List by Trent P.
It’s hard to believe, but we’re at the end of a decade this month, and it should go without saying that a lot has happened in video games over that last ten years. Just think: at the start of the decade people were playing Nintendo Wii, PlayStation 3, Xbox 360, PSP and Nintendo DS. There’s been two new generations of consoles in that time, and one new Sony and Microsoft device.
In addition, in that time VR made a comeback, and streaming games has just started to get steam. DDNet started as a humble little blog right at the end of 2010, and it’s been fascinating to watch the site evolve and change as the industry.
To celebrate this huge transition, from one decade to the next, we’ve decided to get the team to share their most noteworthy games of the decade – the games that they found most memorable, or had the biggest impact on them. We’ll publish these at a rate of one per day, and we’re down to the last two! Today, it’s Trent P’s turn to share his list!
A decade ago, my list would have included any game from CiNG; Another Code and Hotel Dusk were narrative-driven games that captivated my attention. I marvelled the technological and experimental aspects of the games on the dual-screen Nintendo DS. There have been games since that have shared heritage with what CiNG did, but Life is Strange was the first series in a long time that returned my mind to the same headspace I had playing those CiNG titles.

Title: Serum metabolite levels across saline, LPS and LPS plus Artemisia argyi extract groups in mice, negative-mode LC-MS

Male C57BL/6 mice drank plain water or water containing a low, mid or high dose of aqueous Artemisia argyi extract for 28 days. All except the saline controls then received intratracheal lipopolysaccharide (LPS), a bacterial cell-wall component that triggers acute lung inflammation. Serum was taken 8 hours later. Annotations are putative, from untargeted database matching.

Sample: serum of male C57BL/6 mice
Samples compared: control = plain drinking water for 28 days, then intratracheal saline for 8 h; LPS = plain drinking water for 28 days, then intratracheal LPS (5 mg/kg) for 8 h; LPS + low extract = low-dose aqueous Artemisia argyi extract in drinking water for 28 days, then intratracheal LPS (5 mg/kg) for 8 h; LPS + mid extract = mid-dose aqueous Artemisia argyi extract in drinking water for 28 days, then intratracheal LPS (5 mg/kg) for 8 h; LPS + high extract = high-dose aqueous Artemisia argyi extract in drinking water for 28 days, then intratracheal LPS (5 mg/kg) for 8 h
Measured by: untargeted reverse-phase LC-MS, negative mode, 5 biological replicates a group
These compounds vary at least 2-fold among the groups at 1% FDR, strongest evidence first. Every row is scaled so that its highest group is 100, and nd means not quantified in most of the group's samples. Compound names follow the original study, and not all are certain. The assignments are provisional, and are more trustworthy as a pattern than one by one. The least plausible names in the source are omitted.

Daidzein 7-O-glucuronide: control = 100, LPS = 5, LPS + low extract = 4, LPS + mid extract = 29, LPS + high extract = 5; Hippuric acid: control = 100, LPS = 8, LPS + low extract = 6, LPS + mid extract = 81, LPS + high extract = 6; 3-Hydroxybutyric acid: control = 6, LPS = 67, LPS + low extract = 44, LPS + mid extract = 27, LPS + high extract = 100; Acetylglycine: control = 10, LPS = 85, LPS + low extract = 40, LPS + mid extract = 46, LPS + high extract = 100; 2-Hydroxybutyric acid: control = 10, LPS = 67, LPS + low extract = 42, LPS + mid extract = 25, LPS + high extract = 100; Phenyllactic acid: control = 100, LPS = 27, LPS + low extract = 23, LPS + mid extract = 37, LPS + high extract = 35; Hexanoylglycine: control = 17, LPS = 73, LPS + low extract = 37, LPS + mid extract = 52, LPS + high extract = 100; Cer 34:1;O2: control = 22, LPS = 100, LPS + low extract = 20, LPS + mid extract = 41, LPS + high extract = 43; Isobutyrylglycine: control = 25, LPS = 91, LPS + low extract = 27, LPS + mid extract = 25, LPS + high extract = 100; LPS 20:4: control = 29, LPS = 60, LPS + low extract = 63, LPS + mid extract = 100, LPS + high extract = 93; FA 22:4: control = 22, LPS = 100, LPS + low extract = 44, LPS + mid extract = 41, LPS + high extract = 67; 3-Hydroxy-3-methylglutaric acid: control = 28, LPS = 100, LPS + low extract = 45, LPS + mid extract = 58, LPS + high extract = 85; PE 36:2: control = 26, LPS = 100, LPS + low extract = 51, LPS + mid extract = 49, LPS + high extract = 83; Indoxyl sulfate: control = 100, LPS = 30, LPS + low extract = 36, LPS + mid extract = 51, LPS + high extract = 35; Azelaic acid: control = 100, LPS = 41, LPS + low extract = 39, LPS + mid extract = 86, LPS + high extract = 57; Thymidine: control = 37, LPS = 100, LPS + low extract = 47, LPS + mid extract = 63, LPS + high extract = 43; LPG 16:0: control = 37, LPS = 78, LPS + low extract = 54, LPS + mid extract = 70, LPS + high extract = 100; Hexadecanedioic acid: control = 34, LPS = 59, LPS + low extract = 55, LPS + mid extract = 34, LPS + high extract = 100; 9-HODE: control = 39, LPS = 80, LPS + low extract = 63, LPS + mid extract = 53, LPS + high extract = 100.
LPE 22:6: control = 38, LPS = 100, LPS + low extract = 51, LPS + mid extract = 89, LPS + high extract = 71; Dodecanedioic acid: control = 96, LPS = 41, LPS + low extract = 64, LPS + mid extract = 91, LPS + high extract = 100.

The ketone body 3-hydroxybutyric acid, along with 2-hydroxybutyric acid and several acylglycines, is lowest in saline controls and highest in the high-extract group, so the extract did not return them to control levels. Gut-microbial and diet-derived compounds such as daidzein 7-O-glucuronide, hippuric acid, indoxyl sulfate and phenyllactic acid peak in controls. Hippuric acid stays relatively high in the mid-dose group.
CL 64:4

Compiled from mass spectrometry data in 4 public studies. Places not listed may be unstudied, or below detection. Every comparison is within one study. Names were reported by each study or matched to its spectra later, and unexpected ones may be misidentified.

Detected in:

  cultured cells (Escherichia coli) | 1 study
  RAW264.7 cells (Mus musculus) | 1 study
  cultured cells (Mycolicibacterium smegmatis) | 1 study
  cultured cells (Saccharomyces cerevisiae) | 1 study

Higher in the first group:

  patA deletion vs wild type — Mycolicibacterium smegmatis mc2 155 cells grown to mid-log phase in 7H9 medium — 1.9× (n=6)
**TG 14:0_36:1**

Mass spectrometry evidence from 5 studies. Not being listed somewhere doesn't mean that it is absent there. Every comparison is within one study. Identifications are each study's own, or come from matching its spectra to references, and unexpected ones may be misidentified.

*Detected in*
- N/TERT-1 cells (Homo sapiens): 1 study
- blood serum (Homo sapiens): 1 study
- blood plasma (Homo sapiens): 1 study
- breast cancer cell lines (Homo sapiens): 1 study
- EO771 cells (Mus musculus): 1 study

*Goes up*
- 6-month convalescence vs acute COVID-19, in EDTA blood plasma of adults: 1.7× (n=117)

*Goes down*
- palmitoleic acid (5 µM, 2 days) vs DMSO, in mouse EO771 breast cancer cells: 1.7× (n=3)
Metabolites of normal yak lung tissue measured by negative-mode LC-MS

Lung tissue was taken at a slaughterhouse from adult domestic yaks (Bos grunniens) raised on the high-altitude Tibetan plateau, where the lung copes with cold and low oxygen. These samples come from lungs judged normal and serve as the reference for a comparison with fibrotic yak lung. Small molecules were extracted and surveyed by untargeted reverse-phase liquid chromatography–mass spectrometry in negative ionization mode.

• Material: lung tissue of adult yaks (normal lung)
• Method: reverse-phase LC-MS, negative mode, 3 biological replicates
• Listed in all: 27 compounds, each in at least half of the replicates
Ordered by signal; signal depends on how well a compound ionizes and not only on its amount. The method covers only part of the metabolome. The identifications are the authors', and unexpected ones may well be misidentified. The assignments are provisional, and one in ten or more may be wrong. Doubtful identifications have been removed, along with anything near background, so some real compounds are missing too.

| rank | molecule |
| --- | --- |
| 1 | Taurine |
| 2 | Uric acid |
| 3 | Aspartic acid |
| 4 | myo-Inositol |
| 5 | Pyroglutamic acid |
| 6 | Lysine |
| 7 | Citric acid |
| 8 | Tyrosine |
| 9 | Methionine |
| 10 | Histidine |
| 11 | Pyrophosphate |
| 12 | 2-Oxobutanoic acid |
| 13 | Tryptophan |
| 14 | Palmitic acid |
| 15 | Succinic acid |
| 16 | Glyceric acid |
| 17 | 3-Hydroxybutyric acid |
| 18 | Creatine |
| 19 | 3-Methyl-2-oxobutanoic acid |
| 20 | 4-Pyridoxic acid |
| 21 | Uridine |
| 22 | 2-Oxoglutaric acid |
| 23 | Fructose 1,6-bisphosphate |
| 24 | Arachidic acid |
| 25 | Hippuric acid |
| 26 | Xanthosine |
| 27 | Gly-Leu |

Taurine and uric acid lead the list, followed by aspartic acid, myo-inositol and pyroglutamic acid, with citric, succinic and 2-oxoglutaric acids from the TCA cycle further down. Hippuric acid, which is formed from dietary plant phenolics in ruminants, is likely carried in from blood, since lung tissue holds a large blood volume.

The series focuses on serious issues despite the supernatural aspects of the protagonists. Aspects like bullying, depression, drugs, and even death are all handled deftly, and that’s just in the first Life is Strange. We need to see more games deal with those kinds of issues to that kind of depth.
I don’t necessarily think this is the best in the series, but it certainly had a major emotional impact on me. We can all agree is Forza Horizon 4 is the best, due to the Lego expansion which has the best radio track with the Everything is Awesome radio station, but I digress. The original still has its charm and from a street racing perspective did a few things that were truly innovative.
While Forza as a series is my go-to answer when people ask me why I lean towards Xbox first out of the “HD twins”, it wasn’t until Forza Horizon did I understand the marketing Forza wrapped itself with, the saying “turning gamers into car lovers, and car lovers into gamers”. From the very first trailer to the first open world driving experience in the game itself, Horizon is a series that embodies that to the core.